OG faced his fair share of games where he hasn’t been on the ball. Despite his struggles, he continually improves on his numbers every season. So far, OG is averaging 11 PPG, compared to seven points from last season. He is also shooting at a higher rate of efficiency this year from all positions on the court (49.6 FG%, 36.9 3P% and 66 FT%). Anunoby still has room to grow and improve; that will come with time.

Room for Improvement

Matt Thomas: C

Matt Thomas is one of the players that has some room to grow and improve. He is currently shooting 46.7 per cent, but is only averaging 4.8 PPG. So he is fairly efficient when he is taking shots, but he isn’t taking enough of them. He has battled his own injuries this season, but I don’t think that he has played enough gamed this year to develop a defined role on the team. He isn’t a guy that Nurse can turn towards and expect major points off the bench. Under the leadership of players on the team like Lowry, VanVleet and Powell, Thomas should develop more confidence on the court and be a viable options for the Raptors in the coming years.

Patrick McCaw: C-

McCaw is a big question mark for me. Nick Nurse clearly sees something in him, since he is averaging more than 25 minutes per game (the highest MPG in his career), but it’s unclear exactly what it is. McCaw is shooting 44 per cent from the field and 33.3 per cent from three, but he is only averaging 5.4 PPG. It’s not like he is an outstanding defender either. He averages between two and three rebounds and assists (each) per game. As a player who is well into his career, I think it’s fair to expect his to put up more points for the Raptors in the (significant) amount of minutes that he’s playing.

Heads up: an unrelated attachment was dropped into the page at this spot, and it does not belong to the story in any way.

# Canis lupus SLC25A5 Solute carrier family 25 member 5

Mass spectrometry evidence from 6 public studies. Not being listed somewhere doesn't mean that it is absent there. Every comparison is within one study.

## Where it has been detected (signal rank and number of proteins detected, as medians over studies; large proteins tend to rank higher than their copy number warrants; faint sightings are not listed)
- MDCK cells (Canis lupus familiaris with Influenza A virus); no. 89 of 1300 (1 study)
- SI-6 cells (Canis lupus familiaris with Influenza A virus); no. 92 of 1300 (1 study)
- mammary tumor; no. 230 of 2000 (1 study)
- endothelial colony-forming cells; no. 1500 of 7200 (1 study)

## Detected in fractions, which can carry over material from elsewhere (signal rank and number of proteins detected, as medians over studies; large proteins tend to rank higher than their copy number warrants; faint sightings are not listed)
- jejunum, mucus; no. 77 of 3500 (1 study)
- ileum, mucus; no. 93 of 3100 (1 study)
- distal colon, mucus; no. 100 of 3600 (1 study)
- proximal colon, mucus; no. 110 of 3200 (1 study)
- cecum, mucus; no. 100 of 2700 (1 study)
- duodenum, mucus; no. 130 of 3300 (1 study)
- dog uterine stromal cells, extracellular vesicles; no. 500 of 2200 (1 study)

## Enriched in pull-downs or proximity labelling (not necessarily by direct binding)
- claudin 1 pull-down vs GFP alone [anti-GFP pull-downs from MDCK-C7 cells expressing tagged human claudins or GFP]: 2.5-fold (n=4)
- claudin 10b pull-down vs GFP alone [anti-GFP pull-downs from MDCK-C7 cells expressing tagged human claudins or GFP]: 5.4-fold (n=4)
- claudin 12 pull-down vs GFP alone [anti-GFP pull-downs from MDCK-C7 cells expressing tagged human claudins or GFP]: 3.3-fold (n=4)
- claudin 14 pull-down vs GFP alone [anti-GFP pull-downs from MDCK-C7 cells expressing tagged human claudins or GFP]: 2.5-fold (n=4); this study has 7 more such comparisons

Not Enough to Grade

Malcolm Miller, Stanley Johnson, Oshae Brissett, Dewan Hernandez and Paul Watson just haven’t played enough to be able to give them a fair grade. All of them (except Watson) have played here and there, but are all averaging under five minutes per game. So let’s hold off on the grades until the end of the season.

Agree or disagree with any of these grades? Comment down below.

Statistics via basketball-reference.com

Follow @amarra_m on Twitter